Marjory Fleming – child poet of Fife

Adam Smith, Mary Somerville and Gordon Brown are not the only bright sparks to have hailed from Kirkcaldy. Admired by Sir Walter Scott, whom she knew, Robert Louis Stevenson and Mark Twain, Marjory Fleming was a child prodigy poet born in the town on 15 January 1803, the third child of  accountant James Fleming and his wife Isabella. Isabella was a surgeon’s daughter and, as a gifted intellectual herself, Marjory’s

Mary Somerville – maker of Heaven’s map

In the modest seaside town of Burntisland in Fife in the early 1780s lived a girl who would become the pre-eminent thinker in science and mathematics of her day, known and feted throughout Europe. Eventually a school, an Oxford College, an island, even a crater on the moon would all be named for her. But first Mary Somerville had to negotiate her way through a society that did not expect

Gregory Burke

Gregory Burke is originally from Rosyth near Dunfermline.  Burke’s first play was Gagarin Way, set in the factories of West Fife. Black Watch, for the national Theatre of Scotland, debuted at in 2006 and met with critical acclaim. It has since been performed throughout Scotland and has toured in London, Los Angeles, New York, and Chicago. Other works include Occy Eyes, The Straits, Unsecured, On Tour, Liar, Shellshocked and Hoors. More recently, Burke wrote the screenplay for the film 71, about a

Jennie Erdal – writer

Jennie Erdal  is the author of Ghosting, a memoir of her childhood in Lochgelly and of being the long-serving ghostwriter of  Naim Atallah, the publisher and owner of Quartet Books. She worked for him for 20 years, first as a translator of Russian novels, then as a commissioning editor and finally as unacknowledged ghostwriter. Ghosting was chosen as a BBC Book of the Week  and was shortlisted  for the Saltire Scoiety First Book Award and for the JR Ackerley

Joe Corrie – playwright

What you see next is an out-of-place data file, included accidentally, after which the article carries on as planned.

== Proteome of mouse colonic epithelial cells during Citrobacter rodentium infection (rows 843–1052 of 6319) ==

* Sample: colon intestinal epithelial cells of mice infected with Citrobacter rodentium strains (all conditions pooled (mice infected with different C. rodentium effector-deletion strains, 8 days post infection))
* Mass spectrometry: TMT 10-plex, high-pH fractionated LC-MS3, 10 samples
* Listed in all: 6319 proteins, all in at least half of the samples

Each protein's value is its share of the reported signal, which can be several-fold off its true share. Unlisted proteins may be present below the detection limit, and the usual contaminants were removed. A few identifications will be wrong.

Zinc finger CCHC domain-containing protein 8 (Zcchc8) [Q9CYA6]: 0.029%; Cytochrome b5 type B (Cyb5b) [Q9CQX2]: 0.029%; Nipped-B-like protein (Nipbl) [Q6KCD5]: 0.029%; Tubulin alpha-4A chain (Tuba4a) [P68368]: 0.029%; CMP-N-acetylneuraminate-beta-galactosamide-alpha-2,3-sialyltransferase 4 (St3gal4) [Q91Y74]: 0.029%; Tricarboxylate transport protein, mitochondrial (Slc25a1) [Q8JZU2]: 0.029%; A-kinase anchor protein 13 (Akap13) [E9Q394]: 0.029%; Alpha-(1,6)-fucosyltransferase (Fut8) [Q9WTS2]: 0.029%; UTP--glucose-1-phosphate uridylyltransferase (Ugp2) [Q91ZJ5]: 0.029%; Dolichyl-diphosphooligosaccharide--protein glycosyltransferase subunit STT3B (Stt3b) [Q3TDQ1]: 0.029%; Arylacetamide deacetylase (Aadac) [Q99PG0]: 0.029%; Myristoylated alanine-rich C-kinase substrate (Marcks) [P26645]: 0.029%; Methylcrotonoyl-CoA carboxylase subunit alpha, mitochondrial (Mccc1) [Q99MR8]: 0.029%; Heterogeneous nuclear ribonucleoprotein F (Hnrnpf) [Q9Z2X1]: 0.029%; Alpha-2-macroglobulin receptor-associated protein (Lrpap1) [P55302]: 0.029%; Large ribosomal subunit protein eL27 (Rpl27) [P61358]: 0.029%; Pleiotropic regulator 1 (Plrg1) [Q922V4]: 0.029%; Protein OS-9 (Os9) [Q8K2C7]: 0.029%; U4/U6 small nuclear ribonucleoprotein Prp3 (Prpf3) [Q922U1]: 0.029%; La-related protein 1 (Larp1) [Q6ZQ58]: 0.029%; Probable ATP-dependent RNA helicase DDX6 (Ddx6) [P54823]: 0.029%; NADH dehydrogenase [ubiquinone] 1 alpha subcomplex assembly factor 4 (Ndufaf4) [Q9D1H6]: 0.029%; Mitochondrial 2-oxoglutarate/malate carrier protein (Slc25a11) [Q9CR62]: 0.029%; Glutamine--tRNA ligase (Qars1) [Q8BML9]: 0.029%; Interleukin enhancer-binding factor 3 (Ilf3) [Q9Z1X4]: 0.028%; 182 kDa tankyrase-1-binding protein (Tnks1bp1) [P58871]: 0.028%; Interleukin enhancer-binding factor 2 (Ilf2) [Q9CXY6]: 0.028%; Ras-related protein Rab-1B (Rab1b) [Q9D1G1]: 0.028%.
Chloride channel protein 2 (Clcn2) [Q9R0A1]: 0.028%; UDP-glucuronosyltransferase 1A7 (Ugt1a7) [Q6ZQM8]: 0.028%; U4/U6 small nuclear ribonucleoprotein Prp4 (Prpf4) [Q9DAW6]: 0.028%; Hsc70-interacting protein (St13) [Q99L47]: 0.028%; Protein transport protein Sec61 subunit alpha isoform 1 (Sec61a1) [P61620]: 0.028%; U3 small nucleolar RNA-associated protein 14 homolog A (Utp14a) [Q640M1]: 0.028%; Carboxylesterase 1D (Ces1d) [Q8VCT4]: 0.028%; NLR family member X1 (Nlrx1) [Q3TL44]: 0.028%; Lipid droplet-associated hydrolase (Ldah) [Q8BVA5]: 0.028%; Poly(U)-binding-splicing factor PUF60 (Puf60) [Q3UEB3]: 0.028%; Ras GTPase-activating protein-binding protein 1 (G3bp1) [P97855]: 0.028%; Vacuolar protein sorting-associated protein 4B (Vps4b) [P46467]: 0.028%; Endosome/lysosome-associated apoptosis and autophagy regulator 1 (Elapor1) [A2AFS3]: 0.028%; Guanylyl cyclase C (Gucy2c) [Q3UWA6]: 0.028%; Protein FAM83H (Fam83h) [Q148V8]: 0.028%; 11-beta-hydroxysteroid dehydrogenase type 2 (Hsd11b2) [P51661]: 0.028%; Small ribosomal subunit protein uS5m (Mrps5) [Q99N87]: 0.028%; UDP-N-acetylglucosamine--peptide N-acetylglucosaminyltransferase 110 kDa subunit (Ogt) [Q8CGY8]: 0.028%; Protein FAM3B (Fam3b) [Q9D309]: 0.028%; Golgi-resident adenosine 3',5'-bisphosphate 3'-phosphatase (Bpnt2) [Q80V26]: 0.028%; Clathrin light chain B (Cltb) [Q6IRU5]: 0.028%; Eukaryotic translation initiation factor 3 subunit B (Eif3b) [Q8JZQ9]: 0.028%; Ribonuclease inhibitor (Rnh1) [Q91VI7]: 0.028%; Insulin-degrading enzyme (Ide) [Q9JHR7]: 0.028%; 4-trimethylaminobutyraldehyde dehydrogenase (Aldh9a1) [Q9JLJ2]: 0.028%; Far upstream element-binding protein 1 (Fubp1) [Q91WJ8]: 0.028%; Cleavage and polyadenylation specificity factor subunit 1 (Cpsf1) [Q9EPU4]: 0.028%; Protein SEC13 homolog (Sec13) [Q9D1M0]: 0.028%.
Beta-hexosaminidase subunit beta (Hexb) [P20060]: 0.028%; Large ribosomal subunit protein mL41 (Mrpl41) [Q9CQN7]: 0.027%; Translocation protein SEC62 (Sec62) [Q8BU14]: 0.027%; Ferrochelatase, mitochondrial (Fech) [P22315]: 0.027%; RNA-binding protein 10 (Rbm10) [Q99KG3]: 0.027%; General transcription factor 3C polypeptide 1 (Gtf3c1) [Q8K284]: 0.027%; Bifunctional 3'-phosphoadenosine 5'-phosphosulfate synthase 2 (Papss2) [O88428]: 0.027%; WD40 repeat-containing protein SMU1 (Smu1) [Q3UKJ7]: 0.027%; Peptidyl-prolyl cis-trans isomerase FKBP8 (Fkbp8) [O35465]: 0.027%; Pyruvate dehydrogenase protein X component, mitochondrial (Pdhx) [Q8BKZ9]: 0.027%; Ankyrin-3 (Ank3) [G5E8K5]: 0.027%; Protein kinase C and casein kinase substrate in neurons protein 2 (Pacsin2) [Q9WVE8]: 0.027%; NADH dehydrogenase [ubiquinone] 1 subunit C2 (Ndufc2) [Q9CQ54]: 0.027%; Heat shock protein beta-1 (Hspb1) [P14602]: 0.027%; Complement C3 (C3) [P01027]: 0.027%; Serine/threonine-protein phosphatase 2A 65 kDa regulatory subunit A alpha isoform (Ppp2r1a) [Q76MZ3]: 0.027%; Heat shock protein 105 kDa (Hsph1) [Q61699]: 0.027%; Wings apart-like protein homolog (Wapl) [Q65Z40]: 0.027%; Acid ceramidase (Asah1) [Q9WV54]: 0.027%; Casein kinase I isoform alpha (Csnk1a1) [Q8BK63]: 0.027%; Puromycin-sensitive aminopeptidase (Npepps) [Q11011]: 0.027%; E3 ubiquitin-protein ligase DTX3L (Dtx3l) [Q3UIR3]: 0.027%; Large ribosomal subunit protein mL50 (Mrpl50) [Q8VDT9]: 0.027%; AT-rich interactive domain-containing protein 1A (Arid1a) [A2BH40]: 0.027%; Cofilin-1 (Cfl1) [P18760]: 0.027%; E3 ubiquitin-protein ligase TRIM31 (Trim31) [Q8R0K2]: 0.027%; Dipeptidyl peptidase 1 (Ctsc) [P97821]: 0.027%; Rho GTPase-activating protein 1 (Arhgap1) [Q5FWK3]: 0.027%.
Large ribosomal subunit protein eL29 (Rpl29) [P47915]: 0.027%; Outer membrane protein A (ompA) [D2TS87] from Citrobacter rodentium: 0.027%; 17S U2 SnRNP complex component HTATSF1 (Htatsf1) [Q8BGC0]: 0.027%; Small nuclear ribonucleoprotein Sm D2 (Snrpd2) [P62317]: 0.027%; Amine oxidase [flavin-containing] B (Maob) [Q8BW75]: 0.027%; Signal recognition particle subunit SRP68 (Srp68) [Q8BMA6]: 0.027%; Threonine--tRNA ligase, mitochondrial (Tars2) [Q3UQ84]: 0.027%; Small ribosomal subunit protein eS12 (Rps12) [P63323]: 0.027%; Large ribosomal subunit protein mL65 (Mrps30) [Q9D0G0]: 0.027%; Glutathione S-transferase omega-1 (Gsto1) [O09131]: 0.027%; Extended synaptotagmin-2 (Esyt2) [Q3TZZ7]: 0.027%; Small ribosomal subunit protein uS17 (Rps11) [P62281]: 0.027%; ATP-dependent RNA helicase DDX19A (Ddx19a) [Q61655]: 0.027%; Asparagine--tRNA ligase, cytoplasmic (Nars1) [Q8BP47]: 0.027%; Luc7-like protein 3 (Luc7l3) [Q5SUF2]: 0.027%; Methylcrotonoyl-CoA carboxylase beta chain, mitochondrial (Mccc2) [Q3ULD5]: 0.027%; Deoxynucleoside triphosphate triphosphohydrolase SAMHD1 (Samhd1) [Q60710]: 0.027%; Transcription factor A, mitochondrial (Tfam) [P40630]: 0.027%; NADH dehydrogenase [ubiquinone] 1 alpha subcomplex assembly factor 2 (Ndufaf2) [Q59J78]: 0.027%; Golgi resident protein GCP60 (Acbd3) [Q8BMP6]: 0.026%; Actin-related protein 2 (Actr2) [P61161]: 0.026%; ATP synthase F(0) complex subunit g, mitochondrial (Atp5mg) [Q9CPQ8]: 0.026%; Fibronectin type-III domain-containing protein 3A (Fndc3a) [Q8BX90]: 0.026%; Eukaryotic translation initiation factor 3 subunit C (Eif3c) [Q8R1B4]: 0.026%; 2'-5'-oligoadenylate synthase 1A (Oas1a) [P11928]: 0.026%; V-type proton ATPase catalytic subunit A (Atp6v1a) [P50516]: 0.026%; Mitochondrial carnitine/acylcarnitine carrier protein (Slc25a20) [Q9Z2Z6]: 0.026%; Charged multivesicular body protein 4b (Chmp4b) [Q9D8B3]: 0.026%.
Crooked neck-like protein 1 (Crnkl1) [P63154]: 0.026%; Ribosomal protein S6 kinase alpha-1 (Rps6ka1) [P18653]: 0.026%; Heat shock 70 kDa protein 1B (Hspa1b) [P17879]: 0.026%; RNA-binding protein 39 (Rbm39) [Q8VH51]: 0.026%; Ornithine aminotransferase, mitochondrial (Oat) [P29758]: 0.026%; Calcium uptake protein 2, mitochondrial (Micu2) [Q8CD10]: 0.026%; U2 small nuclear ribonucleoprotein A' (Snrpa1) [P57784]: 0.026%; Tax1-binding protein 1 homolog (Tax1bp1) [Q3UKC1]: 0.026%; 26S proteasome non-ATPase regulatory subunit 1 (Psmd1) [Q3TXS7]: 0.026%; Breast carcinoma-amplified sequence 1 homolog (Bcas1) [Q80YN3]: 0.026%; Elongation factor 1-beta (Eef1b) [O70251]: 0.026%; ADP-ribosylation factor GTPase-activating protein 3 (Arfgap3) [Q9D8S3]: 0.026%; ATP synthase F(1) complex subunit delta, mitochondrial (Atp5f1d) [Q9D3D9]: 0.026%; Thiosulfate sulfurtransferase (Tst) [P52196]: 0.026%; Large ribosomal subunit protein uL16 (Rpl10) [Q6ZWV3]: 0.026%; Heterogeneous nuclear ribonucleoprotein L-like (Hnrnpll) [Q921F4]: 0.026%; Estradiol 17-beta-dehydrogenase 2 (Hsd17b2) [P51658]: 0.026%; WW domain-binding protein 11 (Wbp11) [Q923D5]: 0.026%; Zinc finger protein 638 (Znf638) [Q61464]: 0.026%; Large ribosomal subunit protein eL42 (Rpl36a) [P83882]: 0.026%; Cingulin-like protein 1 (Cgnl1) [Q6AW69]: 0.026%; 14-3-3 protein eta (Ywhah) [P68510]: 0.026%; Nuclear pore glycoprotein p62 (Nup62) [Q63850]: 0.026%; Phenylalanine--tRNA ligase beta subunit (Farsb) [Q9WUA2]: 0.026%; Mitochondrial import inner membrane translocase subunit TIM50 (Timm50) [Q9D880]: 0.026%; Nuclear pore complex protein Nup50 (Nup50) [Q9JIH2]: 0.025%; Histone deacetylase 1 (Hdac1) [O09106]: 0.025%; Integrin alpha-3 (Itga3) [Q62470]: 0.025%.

Joe Corrie was born in 1894 in Slamannan near Falkirk. A few years later his family moved to Cardenden in Fife. He left school at 14 in 1908 to work in the local pits and during the First World War he worked at a colliery in Ayrshire. On his return to Cardenden in 1918 he began writing verse and it wasn’t until the twenties that he began working on plays.

Christina Banach – writer

Former headteacher Christina Banach is from Lochgelly. Her debut novel Minty is published by Three Hares Publishing, based in London. Fife features heavily in her book, in particular Ruby Bay in Elie. A member of the Society of Children’s Book Writers and Illustrators, and the Society of Authors, Christina is working on her next book – a contemporary ghost story-come-psychological thriller, set mainly in Glencoe. www.christinabanach.com          

Ian Rankin – writer

Ian Rankin has been elected a Hawthornden Fellow, and is also a past winner of the Chandler-Fulbright Award. He is the recipient of four Crime Writers’ Association Dagger Awards including the prestigious Diamond Dagger in 2005. In 2004, Ian won America’s celebrated Edgar Award for ‘Resurrection Men’. He has also been shortlisted for the Edgar and Anthony Awards in the USA, and won Denmark’s Palle Rosenkrantz Prize, the French Grand Prix

Ross Teddy Craig – writer and comedian

Ross or Teddy, the latter being both a nickname and his stand-up stagename, is a proven writer, award winning comedian and social media professional based in Dunfermline, Fife. He also writes for radio, television, events, blogs, print and other comedians. 07931 786 604 info@ascottishwriter.com www.rossteddycraig.com  

Kathleen Jamie – poet

Kathleen Jamie is a poet and a writer of non-fiction. She says, ‘I have what Robert Louis Stevenson called ‘a strong Scots accent of the mind’. Her poems have appeared on the Underground systems of London, New York and Shanghai and one has been carved on a huge wooden beam on the national monument at Bannockburn. Books include The Overhaul, Sightlines and Findings. kathleenjamie.com Moon Last night, when the moon slipped